The Vietnam Initiative on Zoonotic Infections (VIZIONS): A strategic approach to studying emerging zoonotic infectious diseases

Title: The Vietnam Initiative on Zoonotic Infections (VIZIONS): A strategic approach to studying emerging zoonotic infectious diseases
Authors: Rabaa, MA
Ngo, TT
Tran, MP
Carrique-Mas, J
Saylors, K
Cotten, M
Bryant, JE
Nguyen, VC
Hong, AP
Berto, A
Voong, VP
Tran, TND
Bao, LH
Ngo, TH
Wertheim, H
Nadjm, B
Monagin, C
Van Doorn, HR
Rahman, M
Campbell, JI
Boni, MF
Pham, TTT
Van der Hoek, L
Simmonds, P
Rambaut, A
Tran, KT
Nguyen, VVC
Tran, TH
Wolfe, N
Farrar, JJ
Thwaites, G
Kellam, P
Woolhouse, MEJ
Baker, S
Item Type: Journal Article
Abstract: The effect of newly emerging or re-emerging infectious diseases of zoonotic origin in human populations can be potentially catastrophic, and large-scale investigations of such diseases are highly challenging. The monitoring of emergence events is subject to ascertainment bias, whether at the level of species discovery, emerging disease events, or disease outbreaks in human populations. Disease surveillance is generally performed post hoc, driven by a response to recent events and by the availability of detection and identification technologies. Additionally, the inventory of pathogens that exist in mammalian and other reservoirs is incomplete, and identifying those with the potential to cause disease in humans is rarely possible in advance. A major step in understanding the burden and diversity of zoonotic infections, the local behavioral and demographic risks of infection, and the risk of emergence of these pathogens in human populations is to establish surveillance networks in populations that maintain regular contact with diverse animal populations, and to simultaneously characterize pathogen diversity in human and animal populations. Vietnam has been an epicenter of disease emergence over the last decade, and practices at the human/animal interface may facilitate the likelihood of spillover of zoonotic pathogens into humans. To tackle the scientific issues surrounding the origins and emergence of zoonotic infections in Vietnam, we have established The Vietnam Initiative on Zoonotic Infections (VIZIONS). This countrywide project, in which several international institutions collaborate with Vietnamese organizations, is combining clinical data, epidemiology, high-throughput sequencing, and social sciences to address relevant one-health questions. Here, we describe the primary aims of the project, the infrastructure established to address our scientific questions, and the current status of the project. Our principal objective is to develop an integrated approach to the surveillance of pathogens circulating in both human and animal populations and assess how frequently they are exchanged. This infrastructure will facilitate systematic investigations of pathogen ecology and evolution, enhance understanding of viral cross-species transmission events, and identify relevant risk factors and drivers of zoonotic disease emergence.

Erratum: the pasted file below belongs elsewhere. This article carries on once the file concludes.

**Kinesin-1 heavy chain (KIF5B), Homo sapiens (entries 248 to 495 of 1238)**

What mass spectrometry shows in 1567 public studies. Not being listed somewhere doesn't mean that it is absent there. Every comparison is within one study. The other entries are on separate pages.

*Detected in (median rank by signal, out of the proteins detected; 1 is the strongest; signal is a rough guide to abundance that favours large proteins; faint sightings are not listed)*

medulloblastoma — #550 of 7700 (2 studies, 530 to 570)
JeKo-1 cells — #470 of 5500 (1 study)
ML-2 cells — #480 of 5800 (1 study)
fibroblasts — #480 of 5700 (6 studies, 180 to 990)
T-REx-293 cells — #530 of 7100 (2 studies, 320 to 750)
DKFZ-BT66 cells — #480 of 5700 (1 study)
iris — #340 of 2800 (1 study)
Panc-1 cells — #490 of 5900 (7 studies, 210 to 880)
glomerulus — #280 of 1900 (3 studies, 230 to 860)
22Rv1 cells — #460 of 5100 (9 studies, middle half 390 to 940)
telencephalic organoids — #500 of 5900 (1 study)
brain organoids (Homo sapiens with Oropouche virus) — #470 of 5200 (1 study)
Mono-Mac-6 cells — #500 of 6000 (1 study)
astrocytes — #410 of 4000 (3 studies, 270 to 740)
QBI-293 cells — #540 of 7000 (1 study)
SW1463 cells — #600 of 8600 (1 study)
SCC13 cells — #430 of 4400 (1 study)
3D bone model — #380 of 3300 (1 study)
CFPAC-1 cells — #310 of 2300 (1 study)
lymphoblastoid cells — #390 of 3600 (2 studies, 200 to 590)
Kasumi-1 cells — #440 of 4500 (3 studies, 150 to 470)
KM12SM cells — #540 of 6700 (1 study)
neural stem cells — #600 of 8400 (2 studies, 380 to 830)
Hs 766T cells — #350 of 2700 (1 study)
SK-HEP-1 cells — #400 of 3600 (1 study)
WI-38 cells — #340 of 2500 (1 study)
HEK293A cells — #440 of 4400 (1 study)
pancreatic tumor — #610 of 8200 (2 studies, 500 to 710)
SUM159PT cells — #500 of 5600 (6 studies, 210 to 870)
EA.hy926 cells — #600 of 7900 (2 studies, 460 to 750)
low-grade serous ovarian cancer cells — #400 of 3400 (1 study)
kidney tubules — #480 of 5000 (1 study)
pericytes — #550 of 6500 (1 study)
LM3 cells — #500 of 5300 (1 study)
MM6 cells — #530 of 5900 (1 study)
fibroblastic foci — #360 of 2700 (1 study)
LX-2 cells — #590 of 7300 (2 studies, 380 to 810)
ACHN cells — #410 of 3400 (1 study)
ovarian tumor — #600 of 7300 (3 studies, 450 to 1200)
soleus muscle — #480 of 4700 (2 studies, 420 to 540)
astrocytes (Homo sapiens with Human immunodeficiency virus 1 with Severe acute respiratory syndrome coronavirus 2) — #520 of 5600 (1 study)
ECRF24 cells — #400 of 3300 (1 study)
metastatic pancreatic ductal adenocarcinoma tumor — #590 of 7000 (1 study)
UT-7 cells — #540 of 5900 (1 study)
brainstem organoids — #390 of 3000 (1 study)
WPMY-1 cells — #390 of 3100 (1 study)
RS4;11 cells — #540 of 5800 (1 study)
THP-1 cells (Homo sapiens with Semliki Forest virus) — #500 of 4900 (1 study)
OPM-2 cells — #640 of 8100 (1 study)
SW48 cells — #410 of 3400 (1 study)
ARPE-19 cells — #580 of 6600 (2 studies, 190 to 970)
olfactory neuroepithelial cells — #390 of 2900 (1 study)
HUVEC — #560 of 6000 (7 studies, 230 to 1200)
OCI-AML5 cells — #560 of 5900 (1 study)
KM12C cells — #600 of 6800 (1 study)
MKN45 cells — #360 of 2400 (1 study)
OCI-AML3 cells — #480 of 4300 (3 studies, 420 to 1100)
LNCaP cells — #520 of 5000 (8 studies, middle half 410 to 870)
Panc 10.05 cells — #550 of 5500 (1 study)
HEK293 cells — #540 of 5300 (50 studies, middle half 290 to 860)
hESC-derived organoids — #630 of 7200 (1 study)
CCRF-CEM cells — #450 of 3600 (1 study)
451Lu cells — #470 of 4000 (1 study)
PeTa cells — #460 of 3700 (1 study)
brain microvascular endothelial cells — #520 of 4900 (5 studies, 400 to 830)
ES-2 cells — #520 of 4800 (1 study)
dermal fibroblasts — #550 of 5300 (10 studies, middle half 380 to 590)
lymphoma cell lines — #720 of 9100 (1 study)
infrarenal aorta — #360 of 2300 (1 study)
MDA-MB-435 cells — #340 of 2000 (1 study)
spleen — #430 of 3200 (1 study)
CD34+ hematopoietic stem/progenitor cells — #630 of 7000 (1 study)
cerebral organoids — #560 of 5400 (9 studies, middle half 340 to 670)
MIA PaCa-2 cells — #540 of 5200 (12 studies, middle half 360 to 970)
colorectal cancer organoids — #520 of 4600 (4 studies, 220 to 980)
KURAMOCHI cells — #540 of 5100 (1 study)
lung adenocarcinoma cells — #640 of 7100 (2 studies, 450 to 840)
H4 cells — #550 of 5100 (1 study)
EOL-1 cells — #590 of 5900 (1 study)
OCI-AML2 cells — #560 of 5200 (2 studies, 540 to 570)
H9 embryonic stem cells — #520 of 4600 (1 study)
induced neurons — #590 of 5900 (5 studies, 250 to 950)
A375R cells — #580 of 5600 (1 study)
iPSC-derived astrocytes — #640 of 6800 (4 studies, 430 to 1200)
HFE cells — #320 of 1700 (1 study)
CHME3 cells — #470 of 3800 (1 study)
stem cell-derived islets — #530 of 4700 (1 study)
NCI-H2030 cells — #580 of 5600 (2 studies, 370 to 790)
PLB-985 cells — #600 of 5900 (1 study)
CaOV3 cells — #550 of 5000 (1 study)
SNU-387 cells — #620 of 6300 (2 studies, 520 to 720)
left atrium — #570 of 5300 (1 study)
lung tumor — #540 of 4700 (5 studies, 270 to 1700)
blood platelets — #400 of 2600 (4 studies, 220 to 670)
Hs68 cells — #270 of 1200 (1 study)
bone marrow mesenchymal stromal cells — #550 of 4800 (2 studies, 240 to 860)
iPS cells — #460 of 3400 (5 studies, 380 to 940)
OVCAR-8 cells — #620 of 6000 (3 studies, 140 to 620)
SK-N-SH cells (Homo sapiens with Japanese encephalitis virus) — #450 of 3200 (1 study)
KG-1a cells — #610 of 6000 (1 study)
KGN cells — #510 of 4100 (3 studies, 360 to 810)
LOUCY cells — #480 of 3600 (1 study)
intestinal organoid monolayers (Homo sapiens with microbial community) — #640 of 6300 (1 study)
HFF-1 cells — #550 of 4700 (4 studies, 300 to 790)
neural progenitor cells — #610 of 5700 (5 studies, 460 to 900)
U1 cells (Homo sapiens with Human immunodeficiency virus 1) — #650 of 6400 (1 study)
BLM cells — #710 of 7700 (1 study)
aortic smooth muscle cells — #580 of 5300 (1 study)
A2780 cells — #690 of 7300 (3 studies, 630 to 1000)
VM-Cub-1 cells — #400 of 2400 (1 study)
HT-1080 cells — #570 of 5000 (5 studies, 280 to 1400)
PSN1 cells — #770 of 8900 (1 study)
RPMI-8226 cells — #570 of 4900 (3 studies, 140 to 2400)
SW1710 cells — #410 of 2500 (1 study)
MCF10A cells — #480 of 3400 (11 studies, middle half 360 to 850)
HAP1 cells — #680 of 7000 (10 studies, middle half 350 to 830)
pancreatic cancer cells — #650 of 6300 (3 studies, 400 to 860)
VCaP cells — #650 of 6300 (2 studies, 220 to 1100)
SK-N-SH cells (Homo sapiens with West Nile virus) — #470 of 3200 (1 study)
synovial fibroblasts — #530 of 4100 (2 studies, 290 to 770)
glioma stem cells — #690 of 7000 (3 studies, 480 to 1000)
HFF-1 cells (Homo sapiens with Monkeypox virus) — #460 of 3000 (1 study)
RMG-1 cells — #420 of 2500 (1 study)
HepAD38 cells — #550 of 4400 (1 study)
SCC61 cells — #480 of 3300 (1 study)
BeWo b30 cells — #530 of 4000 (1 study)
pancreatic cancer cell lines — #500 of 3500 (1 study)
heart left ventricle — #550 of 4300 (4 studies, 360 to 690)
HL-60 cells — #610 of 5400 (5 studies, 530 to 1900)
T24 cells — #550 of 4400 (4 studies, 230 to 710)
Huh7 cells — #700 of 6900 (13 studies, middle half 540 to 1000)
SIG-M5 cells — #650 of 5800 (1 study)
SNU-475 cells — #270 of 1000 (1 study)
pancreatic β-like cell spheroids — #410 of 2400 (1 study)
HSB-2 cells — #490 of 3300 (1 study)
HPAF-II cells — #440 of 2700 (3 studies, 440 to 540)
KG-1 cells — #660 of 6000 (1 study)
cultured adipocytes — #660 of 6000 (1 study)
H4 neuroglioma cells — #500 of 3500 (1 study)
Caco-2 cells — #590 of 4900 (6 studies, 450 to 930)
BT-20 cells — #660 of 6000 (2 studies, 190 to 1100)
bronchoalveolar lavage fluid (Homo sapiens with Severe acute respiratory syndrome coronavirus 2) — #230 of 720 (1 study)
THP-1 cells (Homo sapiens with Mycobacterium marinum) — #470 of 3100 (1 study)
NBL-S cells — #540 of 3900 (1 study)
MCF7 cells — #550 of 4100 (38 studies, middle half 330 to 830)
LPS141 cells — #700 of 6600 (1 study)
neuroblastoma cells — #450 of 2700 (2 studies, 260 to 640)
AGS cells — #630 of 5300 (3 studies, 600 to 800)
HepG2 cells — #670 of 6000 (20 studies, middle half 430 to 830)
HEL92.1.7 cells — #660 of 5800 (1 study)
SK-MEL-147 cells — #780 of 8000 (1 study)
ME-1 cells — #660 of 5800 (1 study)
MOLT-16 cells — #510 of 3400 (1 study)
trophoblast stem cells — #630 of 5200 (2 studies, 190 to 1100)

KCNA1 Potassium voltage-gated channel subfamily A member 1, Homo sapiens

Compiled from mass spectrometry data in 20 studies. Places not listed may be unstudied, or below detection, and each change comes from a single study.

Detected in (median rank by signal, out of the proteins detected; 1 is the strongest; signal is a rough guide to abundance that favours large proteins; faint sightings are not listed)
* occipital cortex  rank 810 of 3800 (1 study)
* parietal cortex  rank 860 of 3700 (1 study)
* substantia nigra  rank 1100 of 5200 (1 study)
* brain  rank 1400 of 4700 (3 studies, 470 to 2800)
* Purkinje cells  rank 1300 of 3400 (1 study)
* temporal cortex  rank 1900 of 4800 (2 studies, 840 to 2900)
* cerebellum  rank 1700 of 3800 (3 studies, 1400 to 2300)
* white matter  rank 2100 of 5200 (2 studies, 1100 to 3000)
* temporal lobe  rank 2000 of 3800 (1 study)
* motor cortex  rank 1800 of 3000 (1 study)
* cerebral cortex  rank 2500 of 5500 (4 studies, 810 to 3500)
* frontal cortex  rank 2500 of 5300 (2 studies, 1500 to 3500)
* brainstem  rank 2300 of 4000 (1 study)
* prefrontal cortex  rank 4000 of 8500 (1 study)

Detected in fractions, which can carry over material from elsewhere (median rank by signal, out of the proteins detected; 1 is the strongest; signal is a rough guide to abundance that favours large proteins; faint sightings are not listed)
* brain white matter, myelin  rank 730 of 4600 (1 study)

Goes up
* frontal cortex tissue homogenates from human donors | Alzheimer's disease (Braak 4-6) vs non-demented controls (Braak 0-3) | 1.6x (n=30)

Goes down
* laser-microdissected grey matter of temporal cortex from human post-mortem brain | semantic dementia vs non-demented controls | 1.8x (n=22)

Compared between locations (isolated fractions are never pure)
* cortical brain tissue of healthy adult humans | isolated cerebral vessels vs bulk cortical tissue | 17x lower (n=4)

Issue Date: 1-Dec-2015
Date of Acceptance: 24-Aug-2015
ISSN: 1076-2825
Publisher: Springer
Start Page: 726
End Page: 735
Journal / Book Title: EcoHealth
Volume: 12
Issue: 4
Copyright Statement: © 2015 The Author(s). This article is distributed under the terms of the Creative Commons Attribution 4.0 International License (, which permits unrestricted use, distribution, and reproduction in any medium, provided you give appropriate credit to the original author(s) and the source, provide a link to the Creative Commons license, and indicate if changes were made.
Keywords: Science & Technology
Life Sciences & Biomedicine
Biodiversity Conservation
Environmental Sciences
Biodiversity & Conservation
Environmental Sciences & Ecology
zoonotic infection
high-risk cohort
disease surveillance
diseases of unknown origin
ultra-deep sequencing
social science
Animals, Wild
Communicable Diseases, Emerging
Disease Outbreaks
Disease Reservoirs
International Cooperation
United States
0707 Veterinary Sciences
1117 Public Health and Health Services
0602 Ecology
Publication Status: Published
Online Publication Date: 2015-09-24
Appears in Collections:Department of Medicine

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